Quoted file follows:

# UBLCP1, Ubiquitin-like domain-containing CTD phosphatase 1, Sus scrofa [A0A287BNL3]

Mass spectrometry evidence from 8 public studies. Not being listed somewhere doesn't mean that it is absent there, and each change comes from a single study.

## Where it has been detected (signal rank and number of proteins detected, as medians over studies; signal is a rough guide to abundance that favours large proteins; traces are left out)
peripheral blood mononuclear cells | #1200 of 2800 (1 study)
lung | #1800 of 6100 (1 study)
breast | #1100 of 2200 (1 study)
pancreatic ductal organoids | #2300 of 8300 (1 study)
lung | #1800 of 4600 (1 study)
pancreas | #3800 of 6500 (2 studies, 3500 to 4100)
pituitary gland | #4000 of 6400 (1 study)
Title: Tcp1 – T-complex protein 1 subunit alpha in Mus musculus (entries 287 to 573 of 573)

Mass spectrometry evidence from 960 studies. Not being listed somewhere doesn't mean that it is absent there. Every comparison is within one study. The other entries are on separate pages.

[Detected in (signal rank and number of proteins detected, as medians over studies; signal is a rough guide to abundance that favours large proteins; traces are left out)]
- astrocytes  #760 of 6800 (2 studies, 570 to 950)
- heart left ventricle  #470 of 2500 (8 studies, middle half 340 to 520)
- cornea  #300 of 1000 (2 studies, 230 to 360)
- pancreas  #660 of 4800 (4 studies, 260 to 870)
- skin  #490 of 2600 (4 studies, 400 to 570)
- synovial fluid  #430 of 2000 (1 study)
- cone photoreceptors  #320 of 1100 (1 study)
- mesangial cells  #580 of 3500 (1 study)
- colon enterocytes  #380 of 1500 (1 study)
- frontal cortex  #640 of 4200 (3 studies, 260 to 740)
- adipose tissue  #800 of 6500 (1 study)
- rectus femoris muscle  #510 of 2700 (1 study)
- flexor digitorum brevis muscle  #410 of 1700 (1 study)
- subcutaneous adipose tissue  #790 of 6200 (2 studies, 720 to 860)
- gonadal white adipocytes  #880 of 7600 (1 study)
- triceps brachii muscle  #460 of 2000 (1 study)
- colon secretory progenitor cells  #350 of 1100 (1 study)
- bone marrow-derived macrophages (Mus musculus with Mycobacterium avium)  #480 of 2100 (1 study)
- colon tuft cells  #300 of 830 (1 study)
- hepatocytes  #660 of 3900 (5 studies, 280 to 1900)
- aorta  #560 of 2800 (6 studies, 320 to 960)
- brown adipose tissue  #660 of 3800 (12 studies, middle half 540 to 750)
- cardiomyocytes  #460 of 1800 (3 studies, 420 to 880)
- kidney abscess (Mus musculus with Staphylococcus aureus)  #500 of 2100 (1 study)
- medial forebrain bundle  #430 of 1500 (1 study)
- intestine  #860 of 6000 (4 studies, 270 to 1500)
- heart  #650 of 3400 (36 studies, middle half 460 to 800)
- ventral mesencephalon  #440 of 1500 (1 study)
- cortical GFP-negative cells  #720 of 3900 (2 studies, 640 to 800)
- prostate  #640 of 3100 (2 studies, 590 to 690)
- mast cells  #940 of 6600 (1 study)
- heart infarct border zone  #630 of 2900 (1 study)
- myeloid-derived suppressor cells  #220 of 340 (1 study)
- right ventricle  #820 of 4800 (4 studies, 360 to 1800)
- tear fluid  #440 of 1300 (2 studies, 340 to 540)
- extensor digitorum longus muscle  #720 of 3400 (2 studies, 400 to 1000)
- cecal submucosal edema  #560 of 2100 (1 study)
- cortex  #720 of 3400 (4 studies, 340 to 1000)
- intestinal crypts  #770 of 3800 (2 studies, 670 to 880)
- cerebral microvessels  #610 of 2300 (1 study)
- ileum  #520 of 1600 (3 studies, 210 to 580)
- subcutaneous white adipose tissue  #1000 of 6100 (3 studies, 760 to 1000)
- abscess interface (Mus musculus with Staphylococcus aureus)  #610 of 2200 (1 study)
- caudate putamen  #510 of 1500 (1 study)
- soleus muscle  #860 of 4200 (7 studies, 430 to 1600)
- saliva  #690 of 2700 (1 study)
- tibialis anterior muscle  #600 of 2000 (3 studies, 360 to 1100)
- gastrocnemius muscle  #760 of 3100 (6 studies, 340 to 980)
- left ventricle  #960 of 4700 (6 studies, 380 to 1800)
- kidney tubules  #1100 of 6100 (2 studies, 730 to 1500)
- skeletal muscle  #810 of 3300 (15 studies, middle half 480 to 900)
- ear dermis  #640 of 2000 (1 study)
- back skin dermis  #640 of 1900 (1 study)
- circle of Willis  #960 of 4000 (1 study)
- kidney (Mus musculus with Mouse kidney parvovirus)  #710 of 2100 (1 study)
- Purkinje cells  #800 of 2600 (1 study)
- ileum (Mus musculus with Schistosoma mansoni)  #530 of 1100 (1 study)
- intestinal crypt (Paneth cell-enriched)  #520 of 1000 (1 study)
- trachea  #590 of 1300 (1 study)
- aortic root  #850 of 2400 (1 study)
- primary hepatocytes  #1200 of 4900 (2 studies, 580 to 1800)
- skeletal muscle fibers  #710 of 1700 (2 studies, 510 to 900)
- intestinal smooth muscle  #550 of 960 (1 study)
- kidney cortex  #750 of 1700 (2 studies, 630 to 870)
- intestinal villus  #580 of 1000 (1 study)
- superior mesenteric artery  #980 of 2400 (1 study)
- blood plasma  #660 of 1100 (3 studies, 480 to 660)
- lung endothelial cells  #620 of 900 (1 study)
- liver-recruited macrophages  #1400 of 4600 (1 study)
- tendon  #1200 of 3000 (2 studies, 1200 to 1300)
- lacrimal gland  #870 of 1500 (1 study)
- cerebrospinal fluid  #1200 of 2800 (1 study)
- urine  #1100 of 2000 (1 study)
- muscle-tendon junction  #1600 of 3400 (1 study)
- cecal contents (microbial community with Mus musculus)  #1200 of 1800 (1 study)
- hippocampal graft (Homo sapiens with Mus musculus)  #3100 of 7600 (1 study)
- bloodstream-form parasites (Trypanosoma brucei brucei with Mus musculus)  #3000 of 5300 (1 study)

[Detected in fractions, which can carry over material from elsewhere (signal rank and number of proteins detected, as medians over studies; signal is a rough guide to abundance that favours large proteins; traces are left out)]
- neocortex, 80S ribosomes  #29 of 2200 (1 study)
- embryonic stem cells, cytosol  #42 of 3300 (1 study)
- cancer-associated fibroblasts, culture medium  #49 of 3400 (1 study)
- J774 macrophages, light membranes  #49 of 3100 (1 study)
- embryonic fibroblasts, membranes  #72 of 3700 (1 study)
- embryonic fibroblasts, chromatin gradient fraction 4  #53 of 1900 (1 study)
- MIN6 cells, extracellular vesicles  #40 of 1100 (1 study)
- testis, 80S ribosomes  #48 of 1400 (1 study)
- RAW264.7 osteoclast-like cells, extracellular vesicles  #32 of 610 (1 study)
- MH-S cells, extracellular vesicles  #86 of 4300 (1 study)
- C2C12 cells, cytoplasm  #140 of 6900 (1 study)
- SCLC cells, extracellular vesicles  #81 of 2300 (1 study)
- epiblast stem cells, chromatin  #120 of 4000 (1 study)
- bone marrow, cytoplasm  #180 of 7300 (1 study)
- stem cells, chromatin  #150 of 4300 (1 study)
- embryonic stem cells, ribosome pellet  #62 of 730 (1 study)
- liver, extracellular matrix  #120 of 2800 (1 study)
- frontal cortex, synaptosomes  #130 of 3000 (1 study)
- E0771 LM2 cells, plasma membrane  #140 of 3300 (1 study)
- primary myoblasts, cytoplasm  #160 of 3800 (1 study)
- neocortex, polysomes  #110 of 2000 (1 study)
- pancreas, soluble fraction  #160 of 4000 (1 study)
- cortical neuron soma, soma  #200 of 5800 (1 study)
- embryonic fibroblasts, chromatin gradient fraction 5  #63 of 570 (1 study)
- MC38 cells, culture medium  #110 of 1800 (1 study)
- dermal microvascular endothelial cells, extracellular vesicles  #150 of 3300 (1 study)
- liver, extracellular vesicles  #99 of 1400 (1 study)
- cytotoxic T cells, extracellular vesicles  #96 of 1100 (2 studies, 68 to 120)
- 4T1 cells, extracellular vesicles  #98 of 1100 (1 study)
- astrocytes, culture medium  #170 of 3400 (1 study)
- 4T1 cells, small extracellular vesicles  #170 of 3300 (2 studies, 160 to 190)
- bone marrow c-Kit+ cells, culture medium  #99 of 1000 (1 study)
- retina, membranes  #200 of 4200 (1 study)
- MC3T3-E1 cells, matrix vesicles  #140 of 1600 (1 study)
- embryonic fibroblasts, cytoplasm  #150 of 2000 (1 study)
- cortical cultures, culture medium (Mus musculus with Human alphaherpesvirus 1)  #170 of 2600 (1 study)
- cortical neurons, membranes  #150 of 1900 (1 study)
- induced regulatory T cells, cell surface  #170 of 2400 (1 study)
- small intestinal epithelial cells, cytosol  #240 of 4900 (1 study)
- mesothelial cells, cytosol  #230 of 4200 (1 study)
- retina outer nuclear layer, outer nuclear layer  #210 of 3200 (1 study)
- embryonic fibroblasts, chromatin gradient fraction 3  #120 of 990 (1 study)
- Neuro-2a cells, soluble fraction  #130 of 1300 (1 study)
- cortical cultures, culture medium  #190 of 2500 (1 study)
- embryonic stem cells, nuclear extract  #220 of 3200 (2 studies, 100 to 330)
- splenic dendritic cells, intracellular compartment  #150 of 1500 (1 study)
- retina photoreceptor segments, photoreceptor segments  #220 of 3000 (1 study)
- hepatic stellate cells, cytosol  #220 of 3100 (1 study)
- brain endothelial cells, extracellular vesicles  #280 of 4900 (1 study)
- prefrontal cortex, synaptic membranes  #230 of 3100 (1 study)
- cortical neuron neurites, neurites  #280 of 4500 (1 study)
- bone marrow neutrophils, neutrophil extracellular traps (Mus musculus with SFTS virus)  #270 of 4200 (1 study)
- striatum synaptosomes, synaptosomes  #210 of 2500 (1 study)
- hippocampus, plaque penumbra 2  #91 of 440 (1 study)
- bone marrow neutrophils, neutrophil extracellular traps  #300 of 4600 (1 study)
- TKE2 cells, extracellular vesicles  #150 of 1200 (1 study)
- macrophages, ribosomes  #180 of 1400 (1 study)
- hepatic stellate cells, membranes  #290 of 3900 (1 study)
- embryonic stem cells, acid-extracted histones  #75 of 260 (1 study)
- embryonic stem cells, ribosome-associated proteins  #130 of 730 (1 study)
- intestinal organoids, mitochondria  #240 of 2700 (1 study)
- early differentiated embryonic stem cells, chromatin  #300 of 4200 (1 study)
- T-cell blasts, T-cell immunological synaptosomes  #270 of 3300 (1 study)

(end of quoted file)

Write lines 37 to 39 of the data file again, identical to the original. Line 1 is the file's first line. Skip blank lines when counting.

- kidney abscess (Mus musculus with Staphylococcus aureus)  #500 of 2100 (1 study)
- medial forebrain bundle  #430 of 1500 (1 study)
- intestine  #860 of 6000 (4 studies, 270 to 1500)